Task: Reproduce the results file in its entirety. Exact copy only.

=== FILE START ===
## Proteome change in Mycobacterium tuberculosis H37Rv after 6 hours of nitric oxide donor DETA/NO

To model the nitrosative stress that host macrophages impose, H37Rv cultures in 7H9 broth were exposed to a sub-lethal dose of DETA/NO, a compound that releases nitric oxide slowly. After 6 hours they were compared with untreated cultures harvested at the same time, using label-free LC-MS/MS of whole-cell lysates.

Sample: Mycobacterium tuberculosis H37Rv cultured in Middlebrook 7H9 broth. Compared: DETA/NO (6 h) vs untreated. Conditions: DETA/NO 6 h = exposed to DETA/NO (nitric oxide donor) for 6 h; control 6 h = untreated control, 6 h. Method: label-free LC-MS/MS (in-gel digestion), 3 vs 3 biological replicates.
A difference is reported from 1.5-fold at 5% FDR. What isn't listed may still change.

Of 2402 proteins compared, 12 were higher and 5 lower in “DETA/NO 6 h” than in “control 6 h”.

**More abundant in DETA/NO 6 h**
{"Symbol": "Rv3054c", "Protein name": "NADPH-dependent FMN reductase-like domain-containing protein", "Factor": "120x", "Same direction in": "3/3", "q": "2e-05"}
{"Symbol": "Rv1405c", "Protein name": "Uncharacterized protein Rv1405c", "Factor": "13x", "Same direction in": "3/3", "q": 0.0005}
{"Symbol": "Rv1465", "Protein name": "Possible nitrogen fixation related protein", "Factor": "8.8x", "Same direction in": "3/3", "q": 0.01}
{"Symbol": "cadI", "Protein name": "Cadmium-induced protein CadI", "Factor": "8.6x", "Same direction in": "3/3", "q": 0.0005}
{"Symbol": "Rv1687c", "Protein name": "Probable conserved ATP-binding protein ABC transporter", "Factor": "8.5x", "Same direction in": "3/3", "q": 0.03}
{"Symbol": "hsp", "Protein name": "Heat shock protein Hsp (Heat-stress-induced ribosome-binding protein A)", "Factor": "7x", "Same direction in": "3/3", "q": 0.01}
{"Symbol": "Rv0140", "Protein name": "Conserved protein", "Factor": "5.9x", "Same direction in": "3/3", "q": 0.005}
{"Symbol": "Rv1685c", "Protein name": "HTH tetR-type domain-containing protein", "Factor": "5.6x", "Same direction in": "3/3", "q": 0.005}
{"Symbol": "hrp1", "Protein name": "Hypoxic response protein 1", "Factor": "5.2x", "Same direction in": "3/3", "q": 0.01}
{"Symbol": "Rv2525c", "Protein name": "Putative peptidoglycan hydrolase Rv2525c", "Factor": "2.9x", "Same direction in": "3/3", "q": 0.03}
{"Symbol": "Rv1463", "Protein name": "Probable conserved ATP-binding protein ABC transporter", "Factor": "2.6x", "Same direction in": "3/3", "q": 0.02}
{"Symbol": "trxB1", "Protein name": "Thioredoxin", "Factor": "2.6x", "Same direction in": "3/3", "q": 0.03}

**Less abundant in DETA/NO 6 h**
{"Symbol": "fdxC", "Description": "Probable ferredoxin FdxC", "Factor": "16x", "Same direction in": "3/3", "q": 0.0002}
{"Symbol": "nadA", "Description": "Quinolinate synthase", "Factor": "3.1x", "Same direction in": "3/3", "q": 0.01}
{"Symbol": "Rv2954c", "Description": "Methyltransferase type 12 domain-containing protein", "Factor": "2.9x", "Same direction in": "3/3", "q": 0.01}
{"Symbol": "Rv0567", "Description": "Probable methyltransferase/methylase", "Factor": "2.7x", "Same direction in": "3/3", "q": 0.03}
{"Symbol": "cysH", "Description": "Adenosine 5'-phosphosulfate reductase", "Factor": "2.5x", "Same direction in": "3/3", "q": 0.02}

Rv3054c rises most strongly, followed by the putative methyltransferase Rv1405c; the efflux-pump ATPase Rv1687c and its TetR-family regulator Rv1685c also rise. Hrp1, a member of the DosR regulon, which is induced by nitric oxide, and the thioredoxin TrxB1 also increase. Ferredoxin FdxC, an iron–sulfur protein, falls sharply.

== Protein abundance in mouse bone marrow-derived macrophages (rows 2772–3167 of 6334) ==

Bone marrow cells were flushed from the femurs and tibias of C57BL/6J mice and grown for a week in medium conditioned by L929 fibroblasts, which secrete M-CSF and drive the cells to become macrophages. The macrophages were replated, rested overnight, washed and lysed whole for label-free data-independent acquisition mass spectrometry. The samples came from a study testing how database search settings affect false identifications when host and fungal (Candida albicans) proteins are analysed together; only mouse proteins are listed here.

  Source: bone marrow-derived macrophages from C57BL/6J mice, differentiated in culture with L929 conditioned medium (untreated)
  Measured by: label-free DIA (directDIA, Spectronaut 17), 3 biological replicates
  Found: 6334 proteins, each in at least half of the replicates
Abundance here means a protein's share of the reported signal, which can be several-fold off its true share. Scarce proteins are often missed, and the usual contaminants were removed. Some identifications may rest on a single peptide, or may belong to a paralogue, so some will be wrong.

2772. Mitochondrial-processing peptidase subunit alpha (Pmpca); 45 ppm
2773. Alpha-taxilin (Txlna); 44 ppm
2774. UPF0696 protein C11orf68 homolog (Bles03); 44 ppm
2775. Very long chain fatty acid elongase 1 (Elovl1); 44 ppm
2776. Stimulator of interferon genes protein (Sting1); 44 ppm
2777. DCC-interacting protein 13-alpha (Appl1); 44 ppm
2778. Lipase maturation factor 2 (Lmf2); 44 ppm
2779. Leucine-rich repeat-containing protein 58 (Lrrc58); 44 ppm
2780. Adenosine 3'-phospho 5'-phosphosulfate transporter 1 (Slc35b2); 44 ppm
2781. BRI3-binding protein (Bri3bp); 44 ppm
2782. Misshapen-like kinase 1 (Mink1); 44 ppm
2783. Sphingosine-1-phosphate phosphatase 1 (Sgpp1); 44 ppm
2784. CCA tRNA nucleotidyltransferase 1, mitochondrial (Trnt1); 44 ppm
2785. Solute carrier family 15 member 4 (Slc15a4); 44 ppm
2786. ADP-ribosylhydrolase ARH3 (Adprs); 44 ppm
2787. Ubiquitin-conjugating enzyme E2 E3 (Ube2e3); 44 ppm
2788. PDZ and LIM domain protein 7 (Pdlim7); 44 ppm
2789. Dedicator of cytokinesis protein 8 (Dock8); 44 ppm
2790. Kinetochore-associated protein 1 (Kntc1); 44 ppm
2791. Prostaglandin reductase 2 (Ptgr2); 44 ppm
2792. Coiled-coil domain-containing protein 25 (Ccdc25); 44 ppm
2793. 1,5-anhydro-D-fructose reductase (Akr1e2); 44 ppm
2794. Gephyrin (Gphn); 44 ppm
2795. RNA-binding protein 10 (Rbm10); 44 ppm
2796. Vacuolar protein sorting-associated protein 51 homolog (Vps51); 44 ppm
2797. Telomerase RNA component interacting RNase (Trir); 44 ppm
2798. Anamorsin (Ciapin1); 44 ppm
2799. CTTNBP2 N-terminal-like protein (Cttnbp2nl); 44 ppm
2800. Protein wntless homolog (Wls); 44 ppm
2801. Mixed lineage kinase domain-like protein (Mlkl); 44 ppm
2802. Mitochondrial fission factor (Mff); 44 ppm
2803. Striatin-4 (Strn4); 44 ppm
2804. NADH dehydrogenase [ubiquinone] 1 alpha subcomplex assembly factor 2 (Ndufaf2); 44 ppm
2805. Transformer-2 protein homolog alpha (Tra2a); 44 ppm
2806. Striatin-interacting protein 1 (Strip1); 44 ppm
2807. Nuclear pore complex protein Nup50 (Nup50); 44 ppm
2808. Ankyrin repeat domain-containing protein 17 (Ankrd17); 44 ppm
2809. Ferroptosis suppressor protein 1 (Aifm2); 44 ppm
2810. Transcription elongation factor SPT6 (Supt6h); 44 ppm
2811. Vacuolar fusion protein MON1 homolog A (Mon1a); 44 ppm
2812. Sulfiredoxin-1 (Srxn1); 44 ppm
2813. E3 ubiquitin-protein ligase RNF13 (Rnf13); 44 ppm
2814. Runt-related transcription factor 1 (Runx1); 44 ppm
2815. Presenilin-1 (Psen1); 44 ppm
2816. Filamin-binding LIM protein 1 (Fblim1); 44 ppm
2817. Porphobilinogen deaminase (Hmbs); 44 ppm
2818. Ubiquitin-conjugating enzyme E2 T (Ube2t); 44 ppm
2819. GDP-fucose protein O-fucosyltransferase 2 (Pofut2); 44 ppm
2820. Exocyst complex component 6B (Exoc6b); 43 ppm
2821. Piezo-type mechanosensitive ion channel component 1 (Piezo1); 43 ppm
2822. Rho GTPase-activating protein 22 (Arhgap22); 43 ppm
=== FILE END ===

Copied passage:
## Proteome change in Mycobacterium tuberculosis H37Rv after 6 hours of nitric oxide donor DETA/NO

To model the nitrosative stress that host macrophages impose, H37Rv cultures in 7H9 broth were exposed to a sub-lethal dose of DETA/NO, a compound that releases nitric oxide slowly. After 6 hours they were compared with untreated cultures harvested at the same time, using label-free LC-MS/MS of whole-cell lysates.

Sample: Mycobacterium tuberculosis H37Rv cultured in Middlebrook 7H9 broth. Compared: DETA/NO (6 h) vs untreated. Conditions: DETA/NO 6 h = exposed to DETA/NO (nitric oxide donor) for 6 h; control 6 h = untreated control, 6 h. Method: label-free LC-MS/MS (in-gel digestion), 3 vs 3 biological replicates.
A difference is reported from 1.5-fold at 5% FDR. What isn't listed may still change.

Of 2402 proteins compared, 12 were higher and 5 lower in “DETA/NO 6 h” than in “control 6 h”.

**More abundant in DETA/NO 6 h**
{"Symbol": "Rv3054c", "Protein name": "NADPH-dependent FMN reductase-like domain-containing protein", "Factor": "120x", "Same direction in": "3/3", "q": "2e-05"}
{"Symbol": "Rv1405c", "Protein name": "Uncharacterized protein Rv1405c", "Factor": "13x", "Same direction in": "3/3", "q": 0.0005}
{"Symbol": "Rv1465", "Protein name": "Possible nitrogen fixation related protein", "Factor": "8.8x", "Same direction in": "3/3", "q": 0.01}
{"Symbol": "cadI", "Protein name": "Cadmium-induced protein CadI", "Factor": "8.6x", "Same direction in": "3/3", "q": 0.0005}
{"Symbol": "Rv1687c", "Protein name": "Probable conserved ATP-binding protein ABC transporter", "Factor": "8.5x", "Same direction in": "3/3", "q": 0.03}
{"Symbol": "hsp", "Protein name": "Heat shock protein Hsp (Heat-stress-induced ribosome-binding protein A)", "Factor": "7x", "Same direction in": "3/3", "q": 0.01}
{"Symbol": "Rv0140", "Protein name": "Conserved protein", "Factor": "5.9x", "Same direction in": "3/3", "q": 0.005}
{"Symbol": "Rv1685c", "Protein name": "HTH tetR-type domain-containing protein", "Factor": "5.6x", "Same direction in": "3/3", "q": 0.005}
{"Symbol": "hrp1", "Protein name": "Hypoxic response protein 1", "Factor": "5.2x", "Same direction in": "3/3", "q": 0.01}
{"Symbol": "Rv2525c", "Protein name": "Putative peptidoglycan hydrolase Rv2525c", "Factor": "2.9x", "Same direction in": "3/3", "q": 0.03}
{"Symbol": "Rv1463", "Protein name": "Probable conserved ATP-binding protein ABC transporter", "Factor": "2.6x", "Same direction in": "3/3", "q": 0.02}
{"Symbol": "trxB1", "Protein name": "Thioredoxin", "Factor": "2.6x", "Same direction in": "3/3", "q": 0.03}

**Less abundant in DETA/NO 6 h**
{"Symbol": "fdxC", "Description": "Probable ferredoxin FdxC", "Factor": "16x", "Same direction in": "3/3", "q": 0.0002}
{"Symbol": "nadA", "Description": "Quinolinate synthase", "Factor": "3.1x", "Same direction in": "3/3", "q": 0.01}
{"Symbol": "Rv2954c", "Description": "Methyltransferase type 12 domain-containing protein", "Factor": "2.9x", "Same direction in": "3/3", "q": 0.01}
{"Symbol": "Rv0567", "Description": "Probable methyltransferase/methylase", "Factor": "2.7x", "Same direction in": "3/3", "q": 0.03}
{"Symbol": "cysH", "Description": "Adenosine 5'-phosphosulfate reductase", "Factor": "2.5x", "Same direction in": "3/3", "q": 0.02}

Rv3054c rises most strongly, followed by the putative methyltransferase Rv1405c; the efflux-pump ATPase Rv1687c and its TetR-family regulator Rv1685c also rise. Hrp1, a member of the DosR regulon, which is induced by nitric oxide, and the thioredoxin TrxB1 also increase. Ferredoxin FdxC, an iron–sulfur protein, falls sharply.

== Protein abundance in mouse bone marrow-derived macrophages (rows 2772–3167 of 6334) ==

Bone marrow cells were flushed from the femurs and tibias of C57BL/6J mice and grown for a week in medium conditioned by L929 fibroblasts, which secrete M-CSF and drive the cells to become macrophages. The macrophages were replated, rested overnight, washed and lysed whole for label-free data-independent acquisition mass spectrometry. The samples came from a study testing how database search settings affect false identifications when host and fungal (Candida albicans) proteins are analysed together; only mouse proteins are listed here.

  Source: bone marrow-derived macrophages from C57BL/6J mice, differentiated in culture with L929 conditioned medium (untreated)
  Measured by: label-free DIA (directDIA, Spectronaut 17), 3 biological replicates
  Found: 6334 proteins, each in at least half of the replicates
Abundance here means a protein's share of the reported signal, which can be several-fold off its true share. Scarce proteins are often missed, and the usual contaminants were removed. Some identifications may rest on a single peptide, or may belong to a paralogue, so some will be wrong.

2772. Mitochondrial-processing peptidase subunit alpha (Pmpca); 45 ppm
2773. Alpha-taxilin (Txlna); 44 ppm
2774. UPF0696 protein C11orf68 homolog (Bles03); 44 ppm
2775. Very long chain fatty acid elongase 1 (Elovl1); 44 ppm
2776. Stimulator of interferon genes protein (Sting1); 44 ppm
2777. DCC-interacting protein 13-alpha (Appl1); 44 ppm
2778. Lipase maturation factor 2 (Lmf2); 44 ppm
2779. Leucine-rich repeat-containing protein 58 (Lrrc58); 44 ppm
2780. Adenosine 3'-phospho 5'-phosphosulfate transporter 1 (Slc35b2); 44 ppm
2781. BRI3-binding protein (Bri3bp); 44 ppm
2782. Misshapen-like kinase 1 (Mink1); 44 ppm
2783. Sphingosine-1-phosphate phosphatase 1 (Sgpp1); 44 ppm
2784. CCA tRNA nucleotidyltransferase 1, mitochondrial (Trnt1); 44 ppm
2785. Solute carrier family 15 member 4 (Slc15a4); 44 ppm
2786. ADP-ribosylhydrolase ARH3 (Adprs); 44 ppm
2787. Ubiquitin-conjugating enzyme E2 E3 (Ube2e3); 44 ppm
2788. PDZ and LIM domain protein 7 (Pdlim7); 44 ppm
2789. Dedicator of cytokinesis protein 8 (Dock8); 44 ppm
2790. Kinetochore-associated protein 1 (Kntc1); 44 ppm
2791. Prostaglandin reductase 2 (Ptgr2); 44 ppm
2792. Coiled-coil domain-containing protein 25 (Ccdc25); 44 ppm
2793. 1,5-anhydro-D-fructose reductase (Akr1e2); 44 ppm
2794. Gephyrin (Gphn); 44 ppm
2795. RNA-binding protein 10 (Rbm10); 44 ppm
2796. Vacuolar protein sorting-associated protein 51 homolog (Vps51); 44 ppm
2797. Telomerase RNA component interacting RNase (Trir); 44 ppm
2798. Anamorsin (Ciapin1); 44 ppm
2799. CTTNBP2 N-terminal-like protein (Cttnbp2nl); 44 ppm
2800. Protein wntless homolog (Wls); 44 ppm
2801. Mixed lineage kinase domain-like protein (Mlkl); 44 ppm
2802. Mitochondrial fission factor (Mff); 44 ppm
2803. Striatin-4 (Strn4); 44 ppm
2804. NADH dehydrogenase [ubiquinone] 1 alpha subcomplex assembly factor 2 (Ndufaf2); 44 ppm
2805. Transformer-2 protein homolog alpha (Tra2a); 44 ppm
2806. Striatin-interacting protein 1 (Strip1); 44 ppm
2807. Nuclear pore complex protein Nup50 (Nup50); 44 ppm
2808. Ankyrin repeat domain-containing protein 17 (Ankrd17); 44 ppm
2809. Ferroptosis suppressor protein 1 (Aifm2); 44 ppm
2810. Transcription elongation factor SPT6 (Supt6h); 44 ppm
2811. Vacuolar fusion protein MON1 homolog A (Mon1a); 44 ppm
2812. Sulfiredoxin-1 (Srxn1); 44 ppm
2813. E3 ubiquitin-protein ligase RNF13 (Rnf13); 44 ppm
2814. Runt-related transcription factor 1 (Runx1); 44 ppm
2815. Presenilin-1 (Psen1); 44 ppm
2816. Filamin-binding LIM protein 1 (Fblim1); 44 ppm
2817. Porphobilinogen deaminase (Hmbs); 44 ppm
2818. Ubiquitin-conjugating enzyme E2 T (Ube2t); 44 ppm
2819. GDP-fucose protein O-fucosyltransferase 2 (Pofut2); 44 ppm
2820. Exocyst complex component 6B (Exoc6b); 43 ppm
2821. Piezo-type mechanosensitive ion channel component 1 (Piezo1); 43 ppm
2822. Rho GTPase-activating protein 22 (Arhgap22); 43 ppm